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Kotaki A.,Shinshu University | Katoh S.,Museum of Nature and Human Activities | Kitani K.,Earth Environment and Energy Service Company of Kyoto
Quaternary International | Year: 2011

Analyses of chemical compositions and refractive indices of mafic minerals have been effective correlation tools, especially for crystal-rich tephra layers containing isolated volcanic glass shards. The analyses are applied to the correlation of the Middle Pleistocene tephra layers in the Kinki and Chubu districts, central Japan, with those erupted from Daisen Volcano in the Chugoku Mountains, west of the districts. On the basis of chemical compositions of hornblende phenocrysts and refractive indices of hornblende, orthopyroxene and cummingtonite phenocrysts, four groups of tephra layers in the Kinki and Chubu districts are successfully correlated to bvs2, cpm, gpm and hpm1, or DOP tephra layers of the Lowermost Member of the Daisen Tephra Formation. The correlation reveals that two tephra layers, bvs2 and cpm, with estimated eruption ages of 410. ka and 370-400. ka, respectively, are present in the Kinki district. The hpm1 tephra, about 210. ka, is also widespread and recognized at the eastern foot of Yatsugatake Volcanoes about 400. km east of the source. These tephra layers can contribute to establishing the regional correlation and chronology of the Middle Pleistocene sequences in central Japan, especially for the time from MIS 7 to MIS 11. © 2011 Elsevier Ltd and INQUA.


Takano A.,Museum of Nature and Human Activities | Okada H.,Osaka City University
Journal of Plant Research | Year: 2011

To determine evolutionary relationships among all Japanese members of the genus Salvia (Lamiaceae), we conducted molecular phylogenetic analyses of two chloroplast DNA (cpDNA) regions (rbcL and the intergenic spacer region of trnL-trnF:trnL-trnF) and one nuclear DNA (nrDNA) region (internal transcribed spacer, ITS). In cpDNA, nrDNA, and cpDNA+nrDNA trees, we found evidence that all Japanese and two Taiwanese Salvia species are included in a clade with other Asian Salvia, and Japanese Salvia species were distributed among three subclades: (1) S. plebeia (subgenus Sclarea), (2) species belonging to subg. Salvia, and (3) species belonging to subg. Allagospadonopsis. At the specific level our findings suggest: a close relationship between S. nipponica and S. glabrescens, no support for monophyly of S. lutescens and its varieties in cpDNA, nrDNA and cpDNA+nrDNA trees, and that S. pygmaea var. simplicior may be more closely related to S. japonica than to other varieties of S. pygmaea. © 2010 The Botanical Society of Japan and Springer.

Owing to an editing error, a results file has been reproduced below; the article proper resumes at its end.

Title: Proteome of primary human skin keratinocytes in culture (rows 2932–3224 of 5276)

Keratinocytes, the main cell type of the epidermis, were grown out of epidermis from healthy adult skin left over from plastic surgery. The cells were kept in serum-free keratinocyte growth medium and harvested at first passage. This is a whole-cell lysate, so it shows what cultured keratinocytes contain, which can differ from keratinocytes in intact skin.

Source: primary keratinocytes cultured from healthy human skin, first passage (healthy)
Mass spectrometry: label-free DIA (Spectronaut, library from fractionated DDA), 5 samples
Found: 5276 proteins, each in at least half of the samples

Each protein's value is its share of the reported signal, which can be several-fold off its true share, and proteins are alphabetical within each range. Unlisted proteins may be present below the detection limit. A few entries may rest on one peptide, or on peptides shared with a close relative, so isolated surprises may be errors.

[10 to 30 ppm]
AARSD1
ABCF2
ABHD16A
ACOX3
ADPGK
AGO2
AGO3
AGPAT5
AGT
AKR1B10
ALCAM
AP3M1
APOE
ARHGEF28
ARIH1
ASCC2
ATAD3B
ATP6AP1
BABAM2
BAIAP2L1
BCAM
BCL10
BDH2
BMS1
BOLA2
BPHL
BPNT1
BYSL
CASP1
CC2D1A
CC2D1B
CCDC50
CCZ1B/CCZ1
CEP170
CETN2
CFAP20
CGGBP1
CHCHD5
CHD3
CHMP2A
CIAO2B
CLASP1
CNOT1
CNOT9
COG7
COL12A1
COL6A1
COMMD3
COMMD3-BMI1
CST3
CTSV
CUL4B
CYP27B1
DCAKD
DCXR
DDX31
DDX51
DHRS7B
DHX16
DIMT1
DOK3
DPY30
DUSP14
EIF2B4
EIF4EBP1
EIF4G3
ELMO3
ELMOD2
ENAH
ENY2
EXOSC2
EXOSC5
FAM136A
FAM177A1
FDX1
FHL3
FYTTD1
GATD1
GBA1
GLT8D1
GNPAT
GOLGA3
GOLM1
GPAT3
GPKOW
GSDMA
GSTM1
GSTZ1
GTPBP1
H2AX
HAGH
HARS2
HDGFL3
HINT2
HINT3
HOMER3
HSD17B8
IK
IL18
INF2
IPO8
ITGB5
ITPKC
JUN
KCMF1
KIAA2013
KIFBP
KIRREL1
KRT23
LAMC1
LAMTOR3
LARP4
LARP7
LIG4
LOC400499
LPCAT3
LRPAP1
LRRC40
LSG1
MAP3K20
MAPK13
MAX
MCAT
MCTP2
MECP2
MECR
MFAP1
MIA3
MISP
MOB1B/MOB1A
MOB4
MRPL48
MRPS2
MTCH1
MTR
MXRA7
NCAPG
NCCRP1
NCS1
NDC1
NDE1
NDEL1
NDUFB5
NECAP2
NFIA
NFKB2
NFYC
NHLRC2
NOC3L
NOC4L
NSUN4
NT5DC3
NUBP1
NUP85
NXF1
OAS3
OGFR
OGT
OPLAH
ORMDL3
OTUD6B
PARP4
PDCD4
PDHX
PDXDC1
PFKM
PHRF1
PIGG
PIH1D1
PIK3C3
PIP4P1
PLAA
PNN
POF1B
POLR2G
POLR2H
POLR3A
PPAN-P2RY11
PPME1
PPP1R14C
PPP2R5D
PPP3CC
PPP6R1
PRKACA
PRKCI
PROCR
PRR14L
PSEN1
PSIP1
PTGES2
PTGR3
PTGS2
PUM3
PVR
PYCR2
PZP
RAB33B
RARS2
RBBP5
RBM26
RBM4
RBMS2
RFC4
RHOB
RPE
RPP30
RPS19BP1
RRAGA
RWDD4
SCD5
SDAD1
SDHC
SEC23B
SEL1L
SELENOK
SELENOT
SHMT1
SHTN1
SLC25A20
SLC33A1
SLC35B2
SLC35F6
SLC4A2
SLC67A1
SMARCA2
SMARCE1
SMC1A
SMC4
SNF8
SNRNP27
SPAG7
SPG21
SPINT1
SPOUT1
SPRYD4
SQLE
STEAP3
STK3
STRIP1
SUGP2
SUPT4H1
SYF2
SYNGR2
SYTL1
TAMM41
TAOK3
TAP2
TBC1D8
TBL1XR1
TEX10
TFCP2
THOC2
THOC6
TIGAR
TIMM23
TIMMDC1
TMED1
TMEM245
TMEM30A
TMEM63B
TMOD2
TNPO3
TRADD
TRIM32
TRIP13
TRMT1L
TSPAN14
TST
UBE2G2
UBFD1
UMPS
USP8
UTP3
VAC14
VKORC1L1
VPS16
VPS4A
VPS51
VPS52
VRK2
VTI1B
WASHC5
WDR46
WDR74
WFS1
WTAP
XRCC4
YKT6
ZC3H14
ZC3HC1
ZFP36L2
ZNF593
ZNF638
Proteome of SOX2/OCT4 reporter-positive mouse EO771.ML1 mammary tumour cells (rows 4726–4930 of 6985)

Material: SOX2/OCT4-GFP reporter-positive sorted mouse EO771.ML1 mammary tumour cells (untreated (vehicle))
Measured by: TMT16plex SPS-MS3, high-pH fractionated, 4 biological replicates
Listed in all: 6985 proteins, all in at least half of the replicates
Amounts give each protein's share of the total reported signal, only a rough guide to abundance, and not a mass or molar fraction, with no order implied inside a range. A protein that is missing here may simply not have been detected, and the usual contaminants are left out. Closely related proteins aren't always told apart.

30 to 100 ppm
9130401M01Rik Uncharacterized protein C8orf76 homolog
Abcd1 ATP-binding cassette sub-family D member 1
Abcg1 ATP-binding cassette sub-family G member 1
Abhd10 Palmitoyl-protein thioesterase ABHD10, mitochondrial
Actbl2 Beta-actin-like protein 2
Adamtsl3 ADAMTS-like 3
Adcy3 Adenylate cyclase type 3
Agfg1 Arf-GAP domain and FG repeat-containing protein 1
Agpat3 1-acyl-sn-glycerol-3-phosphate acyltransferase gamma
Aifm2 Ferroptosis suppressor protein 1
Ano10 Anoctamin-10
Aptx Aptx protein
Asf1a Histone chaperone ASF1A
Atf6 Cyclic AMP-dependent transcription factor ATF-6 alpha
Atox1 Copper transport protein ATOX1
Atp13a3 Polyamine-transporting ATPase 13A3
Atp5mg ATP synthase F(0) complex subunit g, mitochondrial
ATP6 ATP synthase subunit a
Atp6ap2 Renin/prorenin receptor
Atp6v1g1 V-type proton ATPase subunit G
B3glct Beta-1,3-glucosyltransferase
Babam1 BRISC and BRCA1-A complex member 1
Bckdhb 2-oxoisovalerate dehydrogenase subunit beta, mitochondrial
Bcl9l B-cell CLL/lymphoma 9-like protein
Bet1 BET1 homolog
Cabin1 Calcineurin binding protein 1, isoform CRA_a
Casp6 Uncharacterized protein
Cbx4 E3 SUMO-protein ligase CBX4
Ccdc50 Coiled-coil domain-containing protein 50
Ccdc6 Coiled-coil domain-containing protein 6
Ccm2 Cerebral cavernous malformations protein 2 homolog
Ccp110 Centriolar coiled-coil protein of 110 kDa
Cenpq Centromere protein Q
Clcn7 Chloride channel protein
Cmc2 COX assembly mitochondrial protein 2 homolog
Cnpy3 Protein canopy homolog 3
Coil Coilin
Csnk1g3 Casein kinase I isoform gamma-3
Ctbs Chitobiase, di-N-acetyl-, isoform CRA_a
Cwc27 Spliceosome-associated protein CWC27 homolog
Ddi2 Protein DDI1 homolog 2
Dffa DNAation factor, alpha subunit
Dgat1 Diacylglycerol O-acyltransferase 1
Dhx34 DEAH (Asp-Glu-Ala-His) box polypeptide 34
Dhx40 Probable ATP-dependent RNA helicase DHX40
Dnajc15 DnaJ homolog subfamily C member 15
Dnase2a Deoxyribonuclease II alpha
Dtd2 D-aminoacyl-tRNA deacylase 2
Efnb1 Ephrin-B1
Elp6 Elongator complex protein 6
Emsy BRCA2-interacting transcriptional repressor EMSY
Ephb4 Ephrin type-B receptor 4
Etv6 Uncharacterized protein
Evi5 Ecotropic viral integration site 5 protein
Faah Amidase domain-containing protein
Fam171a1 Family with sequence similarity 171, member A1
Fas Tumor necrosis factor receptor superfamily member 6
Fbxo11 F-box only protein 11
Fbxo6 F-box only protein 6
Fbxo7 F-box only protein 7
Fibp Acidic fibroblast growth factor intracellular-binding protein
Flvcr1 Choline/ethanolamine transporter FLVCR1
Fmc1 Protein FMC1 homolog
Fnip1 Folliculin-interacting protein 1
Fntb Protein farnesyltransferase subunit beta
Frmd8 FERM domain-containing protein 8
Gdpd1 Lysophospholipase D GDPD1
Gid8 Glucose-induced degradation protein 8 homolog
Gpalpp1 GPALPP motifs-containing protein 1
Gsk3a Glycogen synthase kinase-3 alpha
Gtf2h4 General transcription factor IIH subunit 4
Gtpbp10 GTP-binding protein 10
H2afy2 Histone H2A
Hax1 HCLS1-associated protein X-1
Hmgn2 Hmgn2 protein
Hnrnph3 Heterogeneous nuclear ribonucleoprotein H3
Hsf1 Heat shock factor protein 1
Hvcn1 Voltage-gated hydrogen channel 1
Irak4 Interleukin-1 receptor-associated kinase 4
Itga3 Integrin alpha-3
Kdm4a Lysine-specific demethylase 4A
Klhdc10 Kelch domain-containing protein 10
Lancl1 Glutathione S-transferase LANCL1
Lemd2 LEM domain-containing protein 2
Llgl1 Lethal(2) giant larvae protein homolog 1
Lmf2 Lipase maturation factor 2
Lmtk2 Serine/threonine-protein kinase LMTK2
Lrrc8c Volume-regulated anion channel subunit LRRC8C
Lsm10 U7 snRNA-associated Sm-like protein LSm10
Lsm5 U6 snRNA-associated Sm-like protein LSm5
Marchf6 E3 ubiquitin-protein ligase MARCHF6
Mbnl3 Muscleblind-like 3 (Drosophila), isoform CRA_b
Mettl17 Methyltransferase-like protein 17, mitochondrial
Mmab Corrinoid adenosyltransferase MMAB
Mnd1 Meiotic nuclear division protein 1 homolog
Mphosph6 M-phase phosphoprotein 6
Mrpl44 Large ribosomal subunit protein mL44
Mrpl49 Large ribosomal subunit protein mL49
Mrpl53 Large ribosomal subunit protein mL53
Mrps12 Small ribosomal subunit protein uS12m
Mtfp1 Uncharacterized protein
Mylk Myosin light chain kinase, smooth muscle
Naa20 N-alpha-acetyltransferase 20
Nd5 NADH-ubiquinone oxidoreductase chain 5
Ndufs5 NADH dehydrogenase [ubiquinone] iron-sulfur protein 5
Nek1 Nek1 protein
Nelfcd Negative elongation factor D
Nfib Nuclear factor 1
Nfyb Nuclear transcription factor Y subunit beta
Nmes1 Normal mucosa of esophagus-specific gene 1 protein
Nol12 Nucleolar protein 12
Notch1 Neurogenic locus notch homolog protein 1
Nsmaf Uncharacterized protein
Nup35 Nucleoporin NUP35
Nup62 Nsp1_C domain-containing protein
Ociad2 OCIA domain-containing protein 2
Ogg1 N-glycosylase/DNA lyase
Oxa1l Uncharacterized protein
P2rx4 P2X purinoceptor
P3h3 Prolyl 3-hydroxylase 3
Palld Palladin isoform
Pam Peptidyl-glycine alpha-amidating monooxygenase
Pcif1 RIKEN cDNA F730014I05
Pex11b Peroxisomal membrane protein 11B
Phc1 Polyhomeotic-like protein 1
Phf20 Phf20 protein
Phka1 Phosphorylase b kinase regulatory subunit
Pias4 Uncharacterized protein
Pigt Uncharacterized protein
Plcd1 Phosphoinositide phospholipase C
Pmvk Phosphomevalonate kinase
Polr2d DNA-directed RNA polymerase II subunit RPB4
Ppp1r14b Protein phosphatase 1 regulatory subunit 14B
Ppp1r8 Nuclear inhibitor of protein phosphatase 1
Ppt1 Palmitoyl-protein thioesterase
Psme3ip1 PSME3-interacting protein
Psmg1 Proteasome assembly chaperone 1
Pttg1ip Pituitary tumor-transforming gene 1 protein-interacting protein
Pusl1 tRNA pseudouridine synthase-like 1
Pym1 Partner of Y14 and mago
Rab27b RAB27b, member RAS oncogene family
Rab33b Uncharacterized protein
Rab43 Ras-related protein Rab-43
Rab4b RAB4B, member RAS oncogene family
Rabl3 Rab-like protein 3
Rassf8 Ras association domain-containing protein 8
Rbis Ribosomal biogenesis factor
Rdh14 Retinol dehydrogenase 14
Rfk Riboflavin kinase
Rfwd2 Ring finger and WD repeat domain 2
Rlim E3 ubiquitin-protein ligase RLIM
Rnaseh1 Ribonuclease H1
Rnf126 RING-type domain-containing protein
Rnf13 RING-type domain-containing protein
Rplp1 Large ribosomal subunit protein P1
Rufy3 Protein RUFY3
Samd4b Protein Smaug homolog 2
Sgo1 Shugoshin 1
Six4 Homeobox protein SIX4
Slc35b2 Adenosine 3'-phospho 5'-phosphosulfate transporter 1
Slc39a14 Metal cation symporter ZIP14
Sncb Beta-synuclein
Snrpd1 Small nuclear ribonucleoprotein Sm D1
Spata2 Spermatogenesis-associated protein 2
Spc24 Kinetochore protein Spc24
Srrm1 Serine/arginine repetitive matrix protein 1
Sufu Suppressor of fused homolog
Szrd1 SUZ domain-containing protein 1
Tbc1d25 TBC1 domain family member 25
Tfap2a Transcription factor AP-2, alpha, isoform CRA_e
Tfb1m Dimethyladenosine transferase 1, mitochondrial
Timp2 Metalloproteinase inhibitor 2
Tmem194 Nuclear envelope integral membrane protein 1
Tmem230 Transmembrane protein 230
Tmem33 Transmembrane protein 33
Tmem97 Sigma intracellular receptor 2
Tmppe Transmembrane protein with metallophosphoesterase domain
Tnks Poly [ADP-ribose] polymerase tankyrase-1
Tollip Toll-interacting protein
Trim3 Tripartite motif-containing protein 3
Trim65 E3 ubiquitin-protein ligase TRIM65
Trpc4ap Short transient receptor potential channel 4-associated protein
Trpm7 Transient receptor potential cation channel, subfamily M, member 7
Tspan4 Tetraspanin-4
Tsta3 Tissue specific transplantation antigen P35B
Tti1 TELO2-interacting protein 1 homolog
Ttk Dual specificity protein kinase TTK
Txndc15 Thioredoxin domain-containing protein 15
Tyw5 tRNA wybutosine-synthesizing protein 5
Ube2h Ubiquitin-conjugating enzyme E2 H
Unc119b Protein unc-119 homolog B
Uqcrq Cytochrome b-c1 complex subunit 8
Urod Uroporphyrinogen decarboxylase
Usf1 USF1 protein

Kodate S.,Museum of Nature and Human Activities
Nature and Human Activities | Year: 2013

The topography, vegetation and soil properties were investigated in a stand of red pine (Pinus densiflora Sieb. et Zucc.) forest on a ridge-shaped slope in Sanda City, Hyogo Prefecture. The purpose of this study is to clarify the relationship between the degree of damage of the forest from the pine wilt disease and environmental and topographic factors, such as the position on the slope and the maximum capillary-water capacity of the soil. The degree of elongation growth of the red pine tended to be smaller on the upper part of the slope than the lower part. There was also a tendency of more frequent, severer pine root die-back damage on the lower part of the slope than the upper part. The total basal area was higher in plots with severe pine wilt damage than in other plots. The soil in the investigated area was thin in effective depth and poor development. The soil water-repellency was weaker in plots with severe pine wilt damage than in the other plots. Plots with severe damage from the pine wilt disease had a better soil moisture environment than the other plots. Resistance of the red pine to the dryness was weak, and trees that had developed in a good moisture environment appeared prone to root desiccation during periods of extraordinary summer dryness.